Growing infrastructure needs across the U.S. could mean big job opportunities for civil engineers. The American Society for Civil Engineers reports that an investment of $2.2 trillion will be needed between 2009 and 2014 to improve critical foundations like water systems, bridges and roads.
Civil engineering degrees and career paths
Professional civil engineers combine a high level of technical knowledge with skills in project management, critical thinking and reasoning. Coursework in a typical online engineering degree program includes instruction in the following standards:
- Computer-aided design software
- Map creation tools
- Building and construction
- Physics and mathematics
- Analytical software
At the associate degree level, focused technical training prepares individuals to work as civil engineering technicians. Graduates may only become fully licensed engineers with more formal training.
The bachelor's degree is the most common preparation for civil engineers today. Four years of targeted training in the tools and techniques of engineering give graduates the background they need for entry-level engineering careers.
Master's degree programs in civil engineering allow students to specialize their study, focusing on elements like structural engineering or construction engineering and management. Some entry-level research jobs require a master's degree plus licensure.
Employment outlook for civil engineering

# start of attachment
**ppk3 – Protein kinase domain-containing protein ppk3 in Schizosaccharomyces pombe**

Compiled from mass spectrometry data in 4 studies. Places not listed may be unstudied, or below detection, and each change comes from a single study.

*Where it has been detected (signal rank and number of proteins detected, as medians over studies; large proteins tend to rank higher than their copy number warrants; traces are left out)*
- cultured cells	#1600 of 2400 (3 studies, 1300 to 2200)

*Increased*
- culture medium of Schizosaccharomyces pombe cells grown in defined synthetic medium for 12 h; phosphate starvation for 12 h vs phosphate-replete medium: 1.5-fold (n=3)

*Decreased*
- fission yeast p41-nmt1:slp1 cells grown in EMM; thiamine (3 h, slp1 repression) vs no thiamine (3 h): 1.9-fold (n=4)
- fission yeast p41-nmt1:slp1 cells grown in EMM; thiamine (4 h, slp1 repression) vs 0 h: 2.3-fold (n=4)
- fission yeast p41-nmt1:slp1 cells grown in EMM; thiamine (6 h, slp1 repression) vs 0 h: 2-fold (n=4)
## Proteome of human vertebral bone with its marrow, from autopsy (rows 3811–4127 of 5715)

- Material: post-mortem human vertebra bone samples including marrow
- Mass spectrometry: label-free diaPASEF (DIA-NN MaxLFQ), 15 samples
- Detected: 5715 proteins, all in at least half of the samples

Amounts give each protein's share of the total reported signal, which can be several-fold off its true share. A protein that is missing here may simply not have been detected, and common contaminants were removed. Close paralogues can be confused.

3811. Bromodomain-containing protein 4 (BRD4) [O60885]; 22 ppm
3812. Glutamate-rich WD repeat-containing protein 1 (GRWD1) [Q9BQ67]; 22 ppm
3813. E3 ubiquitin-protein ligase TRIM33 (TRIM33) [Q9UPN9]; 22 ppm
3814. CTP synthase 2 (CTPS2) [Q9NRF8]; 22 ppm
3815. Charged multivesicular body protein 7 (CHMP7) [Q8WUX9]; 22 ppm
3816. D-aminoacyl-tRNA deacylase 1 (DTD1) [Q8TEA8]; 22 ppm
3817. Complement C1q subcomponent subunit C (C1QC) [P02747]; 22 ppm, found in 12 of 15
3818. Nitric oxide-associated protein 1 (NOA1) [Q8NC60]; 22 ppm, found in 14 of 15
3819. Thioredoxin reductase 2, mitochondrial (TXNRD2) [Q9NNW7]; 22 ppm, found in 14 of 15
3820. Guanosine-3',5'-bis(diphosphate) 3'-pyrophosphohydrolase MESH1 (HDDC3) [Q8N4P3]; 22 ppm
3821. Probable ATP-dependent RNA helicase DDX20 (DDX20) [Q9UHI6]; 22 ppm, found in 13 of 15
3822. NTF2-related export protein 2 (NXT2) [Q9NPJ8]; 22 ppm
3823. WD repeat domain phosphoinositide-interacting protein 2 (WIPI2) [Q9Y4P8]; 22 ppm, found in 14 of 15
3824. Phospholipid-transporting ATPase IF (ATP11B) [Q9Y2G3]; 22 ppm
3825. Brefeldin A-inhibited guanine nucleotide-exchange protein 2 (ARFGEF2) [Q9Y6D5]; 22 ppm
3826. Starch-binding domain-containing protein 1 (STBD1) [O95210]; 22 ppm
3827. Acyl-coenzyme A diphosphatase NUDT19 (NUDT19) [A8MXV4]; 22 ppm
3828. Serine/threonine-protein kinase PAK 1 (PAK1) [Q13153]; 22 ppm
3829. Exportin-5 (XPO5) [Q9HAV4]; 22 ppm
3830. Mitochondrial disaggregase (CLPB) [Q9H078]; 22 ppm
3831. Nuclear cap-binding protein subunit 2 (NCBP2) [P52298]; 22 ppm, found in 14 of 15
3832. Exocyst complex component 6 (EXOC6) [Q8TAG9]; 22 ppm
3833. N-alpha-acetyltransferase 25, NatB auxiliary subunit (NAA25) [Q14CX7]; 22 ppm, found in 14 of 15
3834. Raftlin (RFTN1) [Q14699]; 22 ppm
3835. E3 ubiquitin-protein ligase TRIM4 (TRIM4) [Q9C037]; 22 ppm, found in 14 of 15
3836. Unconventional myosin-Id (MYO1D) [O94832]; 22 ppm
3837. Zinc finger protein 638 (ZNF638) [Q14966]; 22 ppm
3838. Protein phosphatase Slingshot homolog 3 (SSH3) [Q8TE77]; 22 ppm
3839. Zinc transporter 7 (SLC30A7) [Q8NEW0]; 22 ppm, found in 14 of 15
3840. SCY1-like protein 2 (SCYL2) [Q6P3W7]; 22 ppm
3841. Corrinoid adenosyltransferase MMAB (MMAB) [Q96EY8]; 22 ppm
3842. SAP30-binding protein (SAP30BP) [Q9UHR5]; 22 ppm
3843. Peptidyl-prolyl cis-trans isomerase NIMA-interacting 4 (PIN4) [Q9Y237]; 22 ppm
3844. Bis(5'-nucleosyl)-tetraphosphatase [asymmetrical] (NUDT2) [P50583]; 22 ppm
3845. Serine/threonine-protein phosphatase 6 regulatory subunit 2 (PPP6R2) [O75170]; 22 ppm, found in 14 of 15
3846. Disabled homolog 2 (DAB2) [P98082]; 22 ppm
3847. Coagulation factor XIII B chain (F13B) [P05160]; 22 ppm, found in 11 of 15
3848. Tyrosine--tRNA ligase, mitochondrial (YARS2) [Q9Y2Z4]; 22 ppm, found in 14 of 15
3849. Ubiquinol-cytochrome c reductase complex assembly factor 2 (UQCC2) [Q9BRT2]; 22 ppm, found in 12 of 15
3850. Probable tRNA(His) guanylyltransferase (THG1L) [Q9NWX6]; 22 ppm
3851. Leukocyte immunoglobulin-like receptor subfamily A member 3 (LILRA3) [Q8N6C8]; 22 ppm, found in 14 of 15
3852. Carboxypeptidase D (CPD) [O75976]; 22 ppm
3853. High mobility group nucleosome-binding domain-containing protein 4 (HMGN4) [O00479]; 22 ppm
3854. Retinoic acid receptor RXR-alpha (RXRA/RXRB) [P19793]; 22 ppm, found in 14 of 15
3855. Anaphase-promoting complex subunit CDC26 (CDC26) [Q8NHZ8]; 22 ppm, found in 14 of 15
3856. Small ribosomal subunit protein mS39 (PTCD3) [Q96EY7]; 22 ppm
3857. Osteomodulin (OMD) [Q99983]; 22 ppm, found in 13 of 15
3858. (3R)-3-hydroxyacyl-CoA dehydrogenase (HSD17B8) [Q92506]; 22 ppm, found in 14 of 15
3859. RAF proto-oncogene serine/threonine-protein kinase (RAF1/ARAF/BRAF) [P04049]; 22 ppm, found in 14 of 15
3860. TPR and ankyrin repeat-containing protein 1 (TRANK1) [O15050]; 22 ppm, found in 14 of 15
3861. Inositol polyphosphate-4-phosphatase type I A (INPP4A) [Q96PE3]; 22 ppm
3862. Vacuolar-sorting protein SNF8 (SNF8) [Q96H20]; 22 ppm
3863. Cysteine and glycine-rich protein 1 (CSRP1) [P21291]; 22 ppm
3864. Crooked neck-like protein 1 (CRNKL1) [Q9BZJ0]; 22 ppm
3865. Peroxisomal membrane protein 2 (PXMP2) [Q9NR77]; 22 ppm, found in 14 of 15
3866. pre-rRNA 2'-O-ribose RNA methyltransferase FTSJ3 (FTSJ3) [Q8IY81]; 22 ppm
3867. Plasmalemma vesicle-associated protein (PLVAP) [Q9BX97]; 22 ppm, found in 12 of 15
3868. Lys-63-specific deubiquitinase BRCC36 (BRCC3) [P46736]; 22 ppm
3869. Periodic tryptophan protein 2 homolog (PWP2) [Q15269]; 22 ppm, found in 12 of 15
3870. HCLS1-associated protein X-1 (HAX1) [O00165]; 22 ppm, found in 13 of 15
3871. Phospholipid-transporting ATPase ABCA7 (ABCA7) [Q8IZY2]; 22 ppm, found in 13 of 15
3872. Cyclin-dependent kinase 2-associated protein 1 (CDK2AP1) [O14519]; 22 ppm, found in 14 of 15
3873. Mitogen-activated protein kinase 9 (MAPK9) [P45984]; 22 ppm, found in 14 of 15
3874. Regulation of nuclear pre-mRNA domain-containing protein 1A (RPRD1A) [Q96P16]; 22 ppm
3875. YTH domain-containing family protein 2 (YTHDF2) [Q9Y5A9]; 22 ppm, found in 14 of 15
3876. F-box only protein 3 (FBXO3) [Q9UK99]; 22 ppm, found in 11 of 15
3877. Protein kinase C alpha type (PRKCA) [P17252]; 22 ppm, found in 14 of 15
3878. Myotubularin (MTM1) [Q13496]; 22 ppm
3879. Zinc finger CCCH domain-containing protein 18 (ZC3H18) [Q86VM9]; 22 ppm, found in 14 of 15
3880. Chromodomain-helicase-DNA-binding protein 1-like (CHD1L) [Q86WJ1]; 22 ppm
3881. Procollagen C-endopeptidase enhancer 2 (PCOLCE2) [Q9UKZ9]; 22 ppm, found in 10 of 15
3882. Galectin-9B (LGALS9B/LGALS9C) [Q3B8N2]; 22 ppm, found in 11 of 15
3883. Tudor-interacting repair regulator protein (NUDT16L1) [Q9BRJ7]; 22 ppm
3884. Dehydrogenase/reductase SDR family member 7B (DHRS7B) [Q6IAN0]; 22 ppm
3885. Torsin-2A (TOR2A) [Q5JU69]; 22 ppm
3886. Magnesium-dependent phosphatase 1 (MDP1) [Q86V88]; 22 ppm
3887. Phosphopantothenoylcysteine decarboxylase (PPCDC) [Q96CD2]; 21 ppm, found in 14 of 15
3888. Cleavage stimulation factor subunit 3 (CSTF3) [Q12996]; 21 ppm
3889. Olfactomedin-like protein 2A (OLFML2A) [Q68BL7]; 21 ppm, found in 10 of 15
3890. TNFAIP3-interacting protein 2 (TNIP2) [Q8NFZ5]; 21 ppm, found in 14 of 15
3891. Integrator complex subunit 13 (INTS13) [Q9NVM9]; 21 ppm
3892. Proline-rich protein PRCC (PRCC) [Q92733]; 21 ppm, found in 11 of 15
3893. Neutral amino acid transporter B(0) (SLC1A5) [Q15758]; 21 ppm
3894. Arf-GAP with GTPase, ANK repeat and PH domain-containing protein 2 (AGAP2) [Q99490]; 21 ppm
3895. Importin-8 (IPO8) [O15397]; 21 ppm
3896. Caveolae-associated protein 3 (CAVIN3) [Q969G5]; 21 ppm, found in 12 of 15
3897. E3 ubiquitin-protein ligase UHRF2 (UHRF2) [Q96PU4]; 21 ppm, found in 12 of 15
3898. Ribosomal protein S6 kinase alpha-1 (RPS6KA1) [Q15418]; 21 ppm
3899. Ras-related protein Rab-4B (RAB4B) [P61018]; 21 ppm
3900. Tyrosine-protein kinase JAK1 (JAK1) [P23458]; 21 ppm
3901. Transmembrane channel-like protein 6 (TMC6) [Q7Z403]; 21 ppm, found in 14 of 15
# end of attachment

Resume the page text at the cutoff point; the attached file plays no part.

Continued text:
Increased infrastructure demand could be good news for aspiring civil engineers. The U.S. Bureau of Labor Statistics (BLS) projects that job opportunities for civil engineers should grow 24 percent between 2008 and 2018, adding an impressive number of new jobs--about 67,600--to the field. Civil engineers are expected to see faster than average job growth compared to other professions, according to BLS.
Popular civil engineering occupations
The BLS reports the following as the most popular civil engineering industries in the U.S., shown with mean annual wages for 2010:
- Architectural, Engineering, and Related Services: $83,320
- State Government: $76,530
- Local Government: $81,430
- Nonresidential Building Construction: $83,590
- Federal Executive Branch: $87,020
Online degrees in civil engineering
Beyond convenience and flexibility, students can find specific benefits to earning online degrees in civil engineering. Coursework is packed with software essentials--like Autodesk AutoCAD software, Trimble Geomatics Office and Eagle Point Site Design. Training online allows students the chance to do hands-on work with these tools from anywhere with an Internet connection.
A global perspective also benefits civil engineers. The American Society for Civil Engineers states that "a world-wide perspective is essential to overcoming obstacles presented by new challenges in globalization, local and national economies, and the sustainability of our planet." Studying online gives students the opportunity to interact with peers and professionals from across the country and around the world, gaining that important global knowledge.
Civil engineering at a glance
- Employment: About 249,120 civil engineers were employed in the U.S. in 2010, making it the most popular engineering specialty.
- Popular careers: Civil engineers are most often found in architectural or engineering firms, state and local government, and building construction.
- Licensure: Many civil engineers are licensed professional engineers (PEs), which requires four years of work experience, an ABET-accredited engineering degree and a state examination.